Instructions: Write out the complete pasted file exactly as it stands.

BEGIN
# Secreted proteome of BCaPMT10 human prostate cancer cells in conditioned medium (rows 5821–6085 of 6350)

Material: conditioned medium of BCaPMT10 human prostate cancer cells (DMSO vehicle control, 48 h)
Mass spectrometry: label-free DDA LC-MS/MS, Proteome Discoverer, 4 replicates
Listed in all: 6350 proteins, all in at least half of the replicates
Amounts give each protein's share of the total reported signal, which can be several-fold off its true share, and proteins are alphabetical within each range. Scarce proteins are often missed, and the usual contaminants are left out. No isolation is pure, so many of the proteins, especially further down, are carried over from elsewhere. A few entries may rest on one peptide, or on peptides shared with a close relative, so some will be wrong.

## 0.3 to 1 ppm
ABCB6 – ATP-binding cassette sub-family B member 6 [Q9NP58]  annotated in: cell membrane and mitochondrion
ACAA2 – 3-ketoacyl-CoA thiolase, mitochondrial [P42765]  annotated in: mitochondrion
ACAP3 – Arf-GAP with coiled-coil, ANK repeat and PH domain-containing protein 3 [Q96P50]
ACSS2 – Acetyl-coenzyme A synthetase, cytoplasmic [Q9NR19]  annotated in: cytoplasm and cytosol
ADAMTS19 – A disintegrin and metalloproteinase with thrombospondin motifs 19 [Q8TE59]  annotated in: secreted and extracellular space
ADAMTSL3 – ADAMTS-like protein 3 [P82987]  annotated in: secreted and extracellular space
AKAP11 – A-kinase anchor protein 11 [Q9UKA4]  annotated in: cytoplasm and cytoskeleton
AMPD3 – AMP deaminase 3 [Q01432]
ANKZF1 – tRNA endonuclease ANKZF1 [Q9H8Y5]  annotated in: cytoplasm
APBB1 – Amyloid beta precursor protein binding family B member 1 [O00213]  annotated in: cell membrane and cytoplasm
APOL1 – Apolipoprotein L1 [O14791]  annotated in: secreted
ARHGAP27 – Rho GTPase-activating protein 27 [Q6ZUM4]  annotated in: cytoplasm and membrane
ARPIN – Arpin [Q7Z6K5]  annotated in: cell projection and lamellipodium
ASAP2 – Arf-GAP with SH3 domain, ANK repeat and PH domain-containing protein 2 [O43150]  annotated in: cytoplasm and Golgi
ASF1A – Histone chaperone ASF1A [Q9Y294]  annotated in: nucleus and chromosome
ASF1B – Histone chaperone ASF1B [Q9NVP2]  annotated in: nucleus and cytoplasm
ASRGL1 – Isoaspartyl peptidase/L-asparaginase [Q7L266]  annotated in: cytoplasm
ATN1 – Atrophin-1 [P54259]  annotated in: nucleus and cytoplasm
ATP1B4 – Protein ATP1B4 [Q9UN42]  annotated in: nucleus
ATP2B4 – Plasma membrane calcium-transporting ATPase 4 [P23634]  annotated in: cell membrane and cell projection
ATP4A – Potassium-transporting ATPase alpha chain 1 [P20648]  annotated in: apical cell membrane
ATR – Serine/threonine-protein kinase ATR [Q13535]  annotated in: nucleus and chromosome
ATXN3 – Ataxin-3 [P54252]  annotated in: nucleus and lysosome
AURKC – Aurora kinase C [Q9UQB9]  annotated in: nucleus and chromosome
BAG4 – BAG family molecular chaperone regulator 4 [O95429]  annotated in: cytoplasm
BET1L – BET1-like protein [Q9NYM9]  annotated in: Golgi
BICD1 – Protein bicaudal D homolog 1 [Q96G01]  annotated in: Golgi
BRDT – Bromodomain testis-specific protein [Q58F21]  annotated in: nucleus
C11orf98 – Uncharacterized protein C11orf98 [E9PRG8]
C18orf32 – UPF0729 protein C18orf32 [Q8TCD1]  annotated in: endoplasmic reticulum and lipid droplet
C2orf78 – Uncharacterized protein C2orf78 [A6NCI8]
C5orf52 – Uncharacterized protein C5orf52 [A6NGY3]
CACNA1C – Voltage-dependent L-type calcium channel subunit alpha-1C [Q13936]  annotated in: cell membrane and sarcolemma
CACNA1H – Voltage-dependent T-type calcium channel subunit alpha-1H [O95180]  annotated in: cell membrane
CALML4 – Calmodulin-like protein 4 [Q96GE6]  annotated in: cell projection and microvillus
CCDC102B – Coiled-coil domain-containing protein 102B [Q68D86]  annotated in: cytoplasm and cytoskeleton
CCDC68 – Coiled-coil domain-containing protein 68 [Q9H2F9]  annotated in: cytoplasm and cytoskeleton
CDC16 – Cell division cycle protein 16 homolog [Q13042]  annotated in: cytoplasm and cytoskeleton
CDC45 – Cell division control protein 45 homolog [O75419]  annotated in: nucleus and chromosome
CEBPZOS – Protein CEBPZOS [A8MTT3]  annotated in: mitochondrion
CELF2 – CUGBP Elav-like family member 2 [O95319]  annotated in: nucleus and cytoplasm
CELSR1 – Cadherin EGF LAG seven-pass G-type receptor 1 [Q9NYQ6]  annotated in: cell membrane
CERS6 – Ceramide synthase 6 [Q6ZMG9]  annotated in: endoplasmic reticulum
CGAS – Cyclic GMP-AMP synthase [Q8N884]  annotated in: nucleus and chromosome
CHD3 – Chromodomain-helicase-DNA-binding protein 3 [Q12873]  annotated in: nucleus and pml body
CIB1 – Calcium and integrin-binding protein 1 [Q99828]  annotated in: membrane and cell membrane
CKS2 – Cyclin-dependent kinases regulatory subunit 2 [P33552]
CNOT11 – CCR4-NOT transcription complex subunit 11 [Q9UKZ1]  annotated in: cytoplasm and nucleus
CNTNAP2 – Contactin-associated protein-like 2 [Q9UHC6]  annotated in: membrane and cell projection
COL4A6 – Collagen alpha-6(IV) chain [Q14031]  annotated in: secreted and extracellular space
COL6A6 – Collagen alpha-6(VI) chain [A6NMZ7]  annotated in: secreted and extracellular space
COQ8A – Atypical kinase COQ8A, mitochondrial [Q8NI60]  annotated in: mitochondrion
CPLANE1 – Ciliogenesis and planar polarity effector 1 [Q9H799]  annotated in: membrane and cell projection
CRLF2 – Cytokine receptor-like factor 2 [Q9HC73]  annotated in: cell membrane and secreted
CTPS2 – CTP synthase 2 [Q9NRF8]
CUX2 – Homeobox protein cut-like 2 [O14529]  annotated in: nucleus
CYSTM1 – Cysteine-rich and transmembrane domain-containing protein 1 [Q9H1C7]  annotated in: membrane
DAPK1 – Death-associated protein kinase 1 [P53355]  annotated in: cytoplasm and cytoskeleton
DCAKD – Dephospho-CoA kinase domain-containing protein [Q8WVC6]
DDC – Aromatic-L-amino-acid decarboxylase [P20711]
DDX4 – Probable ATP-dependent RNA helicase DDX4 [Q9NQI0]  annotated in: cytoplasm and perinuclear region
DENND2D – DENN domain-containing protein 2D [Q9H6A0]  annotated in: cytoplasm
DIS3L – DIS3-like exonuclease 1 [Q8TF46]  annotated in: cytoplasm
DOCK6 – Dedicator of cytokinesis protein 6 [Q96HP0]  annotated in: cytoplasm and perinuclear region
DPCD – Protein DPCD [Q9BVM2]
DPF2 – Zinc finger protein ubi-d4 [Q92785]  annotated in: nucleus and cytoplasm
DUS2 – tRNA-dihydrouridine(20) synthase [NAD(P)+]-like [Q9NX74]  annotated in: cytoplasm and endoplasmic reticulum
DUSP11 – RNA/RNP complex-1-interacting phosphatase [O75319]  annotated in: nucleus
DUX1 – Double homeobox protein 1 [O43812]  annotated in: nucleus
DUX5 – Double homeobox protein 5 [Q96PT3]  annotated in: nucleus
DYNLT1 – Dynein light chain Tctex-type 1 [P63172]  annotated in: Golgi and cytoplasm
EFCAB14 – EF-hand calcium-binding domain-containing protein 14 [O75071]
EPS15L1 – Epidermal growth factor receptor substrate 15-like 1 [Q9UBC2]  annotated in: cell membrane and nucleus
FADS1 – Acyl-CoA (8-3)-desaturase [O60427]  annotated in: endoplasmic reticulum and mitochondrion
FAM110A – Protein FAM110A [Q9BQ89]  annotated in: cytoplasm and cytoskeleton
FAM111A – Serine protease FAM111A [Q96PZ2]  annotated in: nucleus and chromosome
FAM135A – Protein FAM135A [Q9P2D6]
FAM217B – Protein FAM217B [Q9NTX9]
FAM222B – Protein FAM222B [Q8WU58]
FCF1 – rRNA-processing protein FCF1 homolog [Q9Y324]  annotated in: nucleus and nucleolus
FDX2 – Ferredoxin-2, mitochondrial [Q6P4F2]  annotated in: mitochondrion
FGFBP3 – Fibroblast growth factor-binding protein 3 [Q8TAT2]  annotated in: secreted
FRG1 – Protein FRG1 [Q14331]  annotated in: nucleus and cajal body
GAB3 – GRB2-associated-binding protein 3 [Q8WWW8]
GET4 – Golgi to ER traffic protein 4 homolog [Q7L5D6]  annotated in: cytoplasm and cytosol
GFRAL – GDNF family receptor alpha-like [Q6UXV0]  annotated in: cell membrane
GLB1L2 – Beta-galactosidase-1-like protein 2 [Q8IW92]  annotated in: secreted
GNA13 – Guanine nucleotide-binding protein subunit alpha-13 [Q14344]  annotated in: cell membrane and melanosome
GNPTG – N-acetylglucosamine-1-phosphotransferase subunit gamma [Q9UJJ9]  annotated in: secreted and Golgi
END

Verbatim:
# Secreted proteome of BCaPMT10 human prostate cancer cells in conditioned medium (rows 5821–6085 of 6350)

Material: conditioned medium of BCaPMT10 human prostate cancer cells (DMSO vehicle control, 48 h)
Mass spectrometry: label-free DDA LC-MS/MS, Proteome Discoverer, 4 replicates
Listed in all: 6350 proteins, all in at least half of the replicates
Amounts give each protein's share of the total reported signal, which can be several-fold off its true share, and proteins are alphabetical within each range. Scarce proteins are often missed, and the usual contaminants are left out. No isolation is pure, so many of the proteins, especially further down, are carried over from elsewhere. A few entries may rest on one peptide, or on peptides shared with a close relative, so some will be wrong.

## 0.3 to 1 ppm
ABCB6 – ATP-binding cassette sub-family B member 6 [Q9NP58]  annotated in: cell membrane and mitochondrion
ACAA2 – 3-ketoacyl-CoA thiolase, mitochondrial [P42765]  annotated in: mitochondrion
ACAP3 – Arf-GAP with coiled-coil, ANK repeat and PH domain-containing protein 3 [Q96P50]
ACSS2 – Acetyl-coenzyme A synthetase, cytoplasmic [Q9NR19]  annotated in: cytoplasm and cytosol
ADAMTS19 – A disintegrin and metalloproteinase with thrombospondin motifs 19 [Q8TE59]  annotated in: secreted and extracellular space
ADAMTSL3 – ADAMTS-like protein 3 [P82987]  annotated in: secreted and extracellular space
AKAP11 – A-kinase anchor protein 11 [Q9UKA4]  annotated in: cytoplasm and cytoskeleton
AMPD3 – AMP deaminase 3 [Q01432]
ANKZF1 – tRNA endonuclease ANKZF1 [Q9H8Y5]  annotated in: cytoplasm
APBB1 – Amyloid beta precursor protein binding family B member 1 [O00213]  annotated in: cell membrane and cytoplasm
APOL1 – Apolipoprotein L1 [O14791]  annotated in: secreted
ARHGAP27 – Rho GTPase-activating protein 27 [Q6ZUM4]  annotated in: cytoplasm and membrane
ARPIN – Arpin [Q7Z6K5]  annotated in: cell projection and lamellipodium
ASAP2 – Arf-GAP with SH3 domain, ANK repeat and PH domain-containing protein 2 [O43150]  annotated in: cytoplasm and Golgi
ASF1A – Histone chaperone ASF1A [Q9Y294]  annotated in: nucleus and chromosome
ASF1B – Histone chaperone ASF1B [Q9NVP2]  annotated in: nucleus and cytoplasm
ASRGL1 – Isoaspartyl peptidase/L-asparaginase [Q7L266]  annotated in: cytoplasm
ATN1 – Atrophin-1 [P54259]  annotated in: nucleus and cytoplasm
ATP1B4 – Protein ATP1B4 [Q9UN42]  annotated in: nucleus
ATP2B4 – Plasma membrane calcium-transporting ATPase 4 [P23634]  annotated in: cell membrane and cell projection
ATP4A – Potassium-transporting ATPase alpha chain 1 [P20648]  annotated in: apical cell membrane
ATR – Serine/threonine-protein kinase ATR [Q13535]  annotated in: nucleus and chromosome
ATXN3 – Ataxin-3 [P54252]  annotated in: nucleus and lysosome
AURKC – Aurora kinase C [Q9UQB9]  annotated in: nucleus and chromosome
BAG4 – BAG family molecular chaperone regulator 4 [O95429]  annotated in: cytoplasm
BET1L – BET1-like protein [Q9NYM9]  annotated in: Golgi
BICD1 – Protein bicaudal D homolog 1 [Q96G01]  annotated in: Golgi
BRDT – Bromodomain testis-specific protein [Q58F21]  annotated in: nucleus
C11orf98 – Uncharacterized protein C11orf98 [E9PRG8]
C18orf32 – UPF0729 protein C18orf32 [Q8TCD1]  annotated in: endoplasmic reticulum and lipid droplet
C2orf78 – Uncharacterized protein C2orf78 [A6NCI8]
C5orf52 – Uncharacterized protein C5orf52 [A6NGY3]
CACNA1C – Voltage-dependent L-type calcium channel subunit alpha-1C [Q13936]  annotated in: cell membrane and sarcolemma
CACNA1H – Voltage-dependent T-type calcium channel subunit alpha-1H [O95180]  annotated in: cell membrane
CALML4 – Calmodulin-like protein 4 [Q96GE6]  annotated in: cell projection and microvillus
CCDC102B – Coiled-coil domain-containing protein 102B [Q68D86]  annotated in: cytoplasm and cytoskeleton
CCDC68 – Coiled-coil domain-containing protein 68 [Q9H2F9]  annotated in: cytoplasm and cytoskeleton
CDC16 – Cell division cycle protein 16 homolog [Q13042]  annotated in: cytoplasm and cytoskeleton
CDC45 – Cell division control protein 45 homolog [O75419]  annotated in: nucleus and chromosome
CEBPZOS – Protein CEBPZOS [A8MTT3]  annotated in: mitochondrion
CELF2 – CUGBP Elav-like family member 2 [O95319]  annotated in: nucleus and cytoplasm
CELSR1 – Cadherin EGF LAG seven-pass G-type receptor 1 [Q9NYQ6]  annotated in: cell membrane
CERS6 – Ceramide synthase 6 [Q6ZMG9]  annotated in: endoplasmic reticulum
CGAS – Cyclic GMP-AMP synthase [Q8N884]  annotated in: nucleus and chromosome
CHD3 – Chromodomain-helicase-DNA-binding protein 3 [Q12873]  annotated in: nucleus and pml body
CIB1 – Calcium and integrin-binding protein 1 [Q99828]  annotated in: membrane and cell membrane
CKS2 – Cyclin-dependent kinases regulatory subunit 2 [P33552]
CNOT11 – CCR4-NOT transcription complex subunit 11 [Q9UKZ1]  annotated in: cytoplasm and nucleus
CNTNAP2 – Contactin-associated protein-like 2 [Q9UHC6]  annotated in: membrane and cell projection
COL4A6 – Collagen alpha-6(IV) chain [Q14031]  annotated in: secreted and extracellular space
COL6A6 – Collagen alpha-6(VI) chain [A6NMZ7]  annotated in: secreted and extracellular space
COQ8A – Atypical kinase COQ8A, mitochondrial [Q8NI60]  annotated in: mitochondrion
CPLANE1 – Ciliogenesis and planar polarity effector 1 [Q9H799]  annotated in: membrane and cell projection
CRLF2 – Cytokine receptor-like factor 2 [Q9HC73]  annotated in: cell membrane and secreted
CTPS2 – CTP synthase 2 [Q9NRF8]
CUX2 – Homeobox protein cut-like 2 [O14529]  annotated in: nucleus
CYSTM1 – Cysteine-rich and transmembrane domain-containing protein 1 [Q9H1C7]  annotated in: membrane
DAPK1 – Death-associated protein kinase 1 [P53355]  annotated in: cytoplasm and cytoskeleton
DCAKD – Dephospho-CoA kinase domain-containing protein [Q8WVC6]
DDC – Aromatic-L-amino-acid decarboxylase [P20711]
DDX4 – Probable ATP-dependent RNA helicase DDX4 [Q9NQI0]  annotated in: cytoplasm and perinuclear region
DENND2D – DENN domain-containing protein 2D [Q9H6A0]  annotated in: cytoplasm
DIS3L – DIS3-like exonuclease 1 [Q8TF46]  annotated in: cytoplasm
DOCK6 – Dedicator of cytokinesis protein 6 [Q96HP0]  annotated in: cytoplasm and perinuclear region
DPCD – Protein DPCD [Q9BVM2]
DPF2 – Zinc finger protein ubi-d4 [Q92785]  annotated in: nucleus and cytoplasm
DUS2 – tRNA-dihydrouridine(20) synthase [NAD(P)+]-like [Q9NX74]  annotated in: cytoplasm and endoplasmic reticulum
DUSP11 – RNA/RNP complex-1-interacting phosphatase [O75319]  annotated in: nucleus
DUX1 – Double homeobox protein 1 [O43812]  annotated in: nucleus
DUX5 – Double homeobox protein 5 [Q96PT3]  annotated in: nucleus
DYNLT1 – Dynein light chain Tctex-type 1 [P63172]  annotated in: Golgi and cytoplasm
EFCAB14 – EF-hand calcium-binding domain-containing protein 14 [O75071]
EPS15L1 – Epidermal growth factor receptor substrate 15-like 1 [Q9UBC2]  annotated in: cell membrane and nucleus
FADS1 – Acyl-CoA (8-3)-desaturase [O60427]  annotated in: endoplasmic reticulum and mitochondrion
FAM110A – Protein FAM110A [Q9BQ89]  annotated in: cytoplasm and cytoskeleton
FAM111A – Serine protease FAM111A [Q96PZ2]  annotated in: nucleus and chromosome
FAM135A – Protein FAM135A [Q9P2D6]
FAM217B – Protein FAM217B [Q9NTX9]
FAM222B – Protein FAM222B [Q8WU58]
FCF1 – rRNA-processing protein FCF1 homolog [Q9Y324]  annotated in: nucleus and nucleolus
FDX2 – Ferredoxin-2, mitochondrial [Q6P4F2]  annotated in: mitochondrion
FGFBP3 – Fibroblast growth factor-binding protein 3 [Q8TAT2]  annotated in: secreted
FRG1 – Protein FRG1 [Q14331]  annotated in: nucleus and cajal body
GAB3 – GRB2-associated-binding protein 3 [Q8WWW8]
GET4 – Golgi to ER traffic protein 4 homolog [Q7L5D6]  annotated in: cytoplasm and cytosol
GFRAL – GDNF family receptor alpha-like [Q6UXV0]  annotated in: cell membrane
GLB1L2 – Beta-galactosidase-1-like protein 2 [Q8IW92]  annotated in: secreted
GNA13 – Guanine nucleotide-binding protein subunit alpha-13 [Q14344]  annotated in: cell membrane and melanosome
GNPTG – N-acetylglucosamine-1-phosphotransferase subunit gamma [Q9UJJ9]  annotated in: secreted and Golgi